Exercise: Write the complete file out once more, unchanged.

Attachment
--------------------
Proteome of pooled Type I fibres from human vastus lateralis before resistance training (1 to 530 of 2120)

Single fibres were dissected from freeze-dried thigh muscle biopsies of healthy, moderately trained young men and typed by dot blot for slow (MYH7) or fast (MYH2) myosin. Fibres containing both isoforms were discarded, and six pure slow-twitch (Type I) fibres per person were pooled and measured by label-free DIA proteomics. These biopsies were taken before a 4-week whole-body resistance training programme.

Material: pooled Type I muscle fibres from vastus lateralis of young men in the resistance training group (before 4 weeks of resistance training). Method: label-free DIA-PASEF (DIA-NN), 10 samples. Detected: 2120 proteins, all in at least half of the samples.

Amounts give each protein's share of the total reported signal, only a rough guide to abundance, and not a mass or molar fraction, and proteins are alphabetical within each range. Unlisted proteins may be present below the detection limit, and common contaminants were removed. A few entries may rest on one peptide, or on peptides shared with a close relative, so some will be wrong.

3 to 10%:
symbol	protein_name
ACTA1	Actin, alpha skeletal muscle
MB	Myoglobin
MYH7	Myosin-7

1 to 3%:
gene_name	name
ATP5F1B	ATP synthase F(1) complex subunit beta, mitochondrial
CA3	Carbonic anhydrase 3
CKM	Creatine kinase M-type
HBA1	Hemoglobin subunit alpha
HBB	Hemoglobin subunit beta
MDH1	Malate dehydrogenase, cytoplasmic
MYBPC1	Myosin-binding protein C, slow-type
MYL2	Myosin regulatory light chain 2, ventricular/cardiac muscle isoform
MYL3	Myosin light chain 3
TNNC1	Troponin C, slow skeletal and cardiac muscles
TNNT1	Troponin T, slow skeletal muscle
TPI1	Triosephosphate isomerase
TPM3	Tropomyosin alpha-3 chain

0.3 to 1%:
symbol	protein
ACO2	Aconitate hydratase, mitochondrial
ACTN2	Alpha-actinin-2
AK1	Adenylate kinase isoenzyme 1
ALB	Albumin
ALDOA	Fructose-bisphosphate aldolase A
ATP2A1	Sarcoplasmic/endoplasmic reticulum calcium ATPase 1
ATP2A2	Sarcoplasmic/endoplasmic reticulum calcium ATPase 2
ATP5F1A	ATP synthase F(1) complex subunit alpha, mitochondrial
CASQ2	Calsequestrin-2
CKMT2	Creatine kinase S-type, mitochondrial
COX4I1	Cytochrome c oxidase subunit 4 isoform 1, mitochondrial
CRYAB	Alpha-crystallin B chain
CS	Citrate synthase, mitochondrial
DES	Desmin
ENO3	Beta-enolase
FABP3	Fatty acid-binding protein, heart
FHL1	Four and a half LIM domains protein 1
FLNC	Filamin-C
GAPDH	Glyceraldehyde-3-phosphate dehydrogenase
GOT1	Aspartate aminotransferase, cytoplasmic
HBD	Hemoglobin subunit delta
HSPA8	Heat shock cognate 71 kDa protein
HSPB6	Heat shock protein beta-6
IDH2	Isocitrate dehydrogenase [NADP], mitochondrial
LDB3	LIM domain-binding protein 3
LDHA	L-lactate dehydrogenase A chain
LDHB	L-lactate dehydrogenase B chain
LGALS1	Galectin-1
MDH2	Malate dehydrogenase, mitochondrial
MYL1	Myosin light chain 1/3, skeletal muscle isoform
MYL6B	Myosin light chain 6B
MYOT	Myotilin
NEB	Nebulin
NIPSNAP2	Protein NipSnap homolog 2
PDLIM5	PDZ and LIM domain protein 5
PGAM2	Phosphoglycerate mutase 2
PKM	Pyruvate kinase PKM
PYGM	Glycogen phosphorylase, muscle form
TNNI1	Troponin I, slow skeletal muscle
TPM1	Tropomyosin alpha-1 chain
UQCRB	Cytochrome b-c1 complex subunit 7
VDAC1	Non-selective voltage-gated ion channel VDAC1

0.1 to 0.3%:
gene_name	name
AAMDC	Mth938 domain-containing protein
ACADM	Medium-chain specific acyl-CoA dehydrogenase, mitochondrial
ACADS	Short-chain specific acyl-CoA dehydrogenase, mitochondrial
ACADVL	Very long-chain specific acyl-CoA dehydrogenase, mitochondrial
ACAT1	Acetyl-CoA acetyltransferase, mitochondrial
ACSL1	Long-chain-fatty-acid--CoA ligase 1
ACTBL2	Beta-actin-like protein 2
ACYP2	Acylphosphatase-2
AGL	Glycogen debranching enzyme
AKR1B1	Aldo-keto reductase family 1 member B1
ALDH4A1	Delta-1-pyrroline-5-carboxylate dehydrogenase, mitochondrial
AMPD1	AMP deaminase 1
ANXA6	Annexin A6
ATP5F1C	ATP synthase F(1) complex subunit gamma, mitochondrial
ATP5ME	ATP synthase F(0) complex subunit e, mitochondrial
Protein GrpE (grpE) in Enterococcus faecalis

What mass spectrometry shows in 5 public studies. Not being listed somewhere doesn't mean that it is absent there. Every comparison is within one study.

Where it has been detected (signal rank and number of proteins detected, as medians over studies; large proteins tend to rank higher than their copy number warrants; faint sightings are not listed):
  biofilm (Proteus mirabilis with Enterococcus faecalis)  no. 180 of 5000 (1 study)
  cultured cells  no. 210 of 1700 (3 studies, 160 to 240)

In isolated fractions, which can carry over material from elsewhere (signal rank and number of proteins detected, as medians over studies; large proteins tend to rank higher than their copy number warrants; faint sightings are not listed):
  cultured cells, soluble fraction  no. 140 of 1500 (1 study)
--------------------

Proteome of pooled Type I fibres from human vastus lateralis before resistance training (1 to 530 of 2120)

Single fibres were dissected from freeze-dried thigh muscle biopsies of healthy, moderately trained young men and typed by dot blot for slow (MYH7) or fast (MYH2) myosin. Fibres containing both isoforms were discarded, and six pure slow-twitch (Type I) fibres per person were pooled and measured by label-free DIA proteomics. These biopsies were taken before a 4-week whole-body resistance training programme.

Material: pooled Type I muscle fibres from vastus lateralis of young men in the resistance training group (before 4 weeks of resistance training). Method: label-free DIA-PASEF (DIA-NN), 10 samples. Detected: 2120 proteins, all in at least half of the samples.

Amounts give each protein's share of the total reported signal, only a rough guide to abundance, and not a mass or molar fraction, and proteins are alphabetical within each range. Unlisted proteins may be present below the detection limit, and common contaminants were removed. A few entries may rest on one peptide, or on peptides shared with a close relative, so some will be wrong.

3 to 10%:
symbol	protein_name
ACTA1	Actin, alpha skeletal muscle
MB	Myoglobin
MYH7	Myosin-7

1 to 3%:
gene_name	name
ATP5F1B	ATP synthase F(1) complex subunit beta, mitochondrial
CA3	Carbonic anhydrase 3
CKM	Creatine kinase M-type
HBA1	Hemoglobin subunit alpha
HBB	Hemoglobin subunit beta
MDH1	Malate dehydrogenase, cytoplasmic
MYBPC1	Myosin-binding protein C, slow-type
MYL2	Myosin regulatory light chain 2, ventricular/cardiac muscle isoform
MYL3	Myosin light chain 3
TNNC1	Troponin C, slow skeletal and cardiac muscles
TNNT1	Troponin T, slow skeletal muscle
TPI1	Triosephosphate isomerase
TPM3	Tropomyosin alpha-3 chain

0.3 to 1%:
symbol	protein
ACO2	Aconitate hydratase, mitochondrial
ACTN2	Alpha-actinin-2
AK1	Adenylate kinase isoenzyme 1
ALB	Albumin
ALDOA	Fructose-bisphosphate aldolase A
ATP2A1	Sarcoplasmic/endoplasmic reticulum calcium ATPase 1
ATP2A2	Sarcoplasmic/endoplasmic reticulum calcium ATPase 2
ATP5F1A	ATP synthase F(1) complex subunit alpha, mitochondrial
CASQ2	Calsequestrin-2
CKMT2	Creatine kinase S-type, mitochondrial
COX4I1	Cytochrome c oxidase subunit 4 isoform 1, mitochondrial
CRYAB	Alpha-crystallin B chain
CS	Citrate synthase, mitochondrial
DES	Desmin
ENO3	Beta-enolase
FABP3	Fatty acid-binding protein, heart
FHL1	Four and a half LIM domains protein 1
FLNC	Filamin-C
GAPDH	Glyceraldehyde-3-phosphate dehydrogenase
GOT1	Aspartate aminotransferase, cytoplasmic
HBD	Hemoglobin subunit delta
HSPA8	Heat shock cognate 71 kDa protein
HSPB6	Heat shock protein beta-6
IDH2	Isocitrate dehydrogenase [NADP], mitochondrial
LDB3	LIM domain-binding protein 3
LDHA	L-lactate dehydrogenase A chain
LDHB	L-lactate dehydrogenase B chain
LGALS1	Galectin-1
MDH2	Malate dehydrogenase, mitochondrial
MYL1	Myosin light chain 1/3, skeletal muscle isoform
MYL6B	Myosin light chain 6B
MYOT	Myotilin
NEB	Nebulin
NIPSNAP2	Protein NipSnap homolog 2
PDLIM5	PDZ and LIM domain protein 5
PGAM2	Phosphoglycerate mutase 2
PKM	Pyruvate kinase PKM
PYGM	Glycogen phosphorylase, muscle form
TNNI1	Troponin I, slow skeletal muscle
TPM1	Tropomyosin alpha-1 chain
UQCRB	Cytochrome b-c1 complex subunit 7
VDAC1	Non-selective voltage-gated ion channel VDAC1

0.1 to 0.3%:
gene_name	name
AAMDC	Mth938 domain-containing protein
ACADM	Medium-chain specific acyl-CoA dehydrogenase, mitochondrial
ACADS	Short-chain specific acyl-CoA dehydrogenase, mitochondrial
ACADVL	Very long-chain specific acyl-CoA dehydrogenase, mitochondrial
ACAT1	Acetyl-CoA acetyltransferase, mitochondrial
ACSL1	Long-chain-fatty-acid--CoA ligase 1
ACTBL2	Beta-actin-like protein 2
ACYP2	Acylphosphatase-2
AGL	Glycogen debranching enzyme
AKR1B1	Aldo-keto reductase family 1 member B1
ALDH4A1	Delta-1-pyrroline-5-carboxylate dehydrogenase, mitochondrial
AMPD1	AMP deaminase 1
ANXA6	Annexin A6
ATP5F1C	ATP synthase F(1) complex subunit gamma, mitochondrial
ATP5ME	ATP synthase F(0) complex subunit e, mitochondrial
Protein GrpE (grpE) in Enterococcus faecalis

What mass spectrometry shows in 5 public studies. Not being listed somewhere doesn't mean that it is absent there. Every comparison is within one study.

Where it has been detected (signal rank and number of proteins detected, as medians over studies; large proteins tend to rank higher than their copy number warrants; faint sightings are not listed):
  biofilm (Proteus mirabilis with Enterococcus faecalis)  no. 180 of 5000 (1 study)
  cultured cells  no. 210 of 1700 (3 studies, 160 to 240)

In isolated fractions, which can carry over material from elsewhere (signal rank and number of proteins detected, as medians over studies; large proteins tend to rank higher than their copy number warrants; faint sightings are not listed):
  cultured cells, soluble fraction  no. 140 of 1500 (1 study)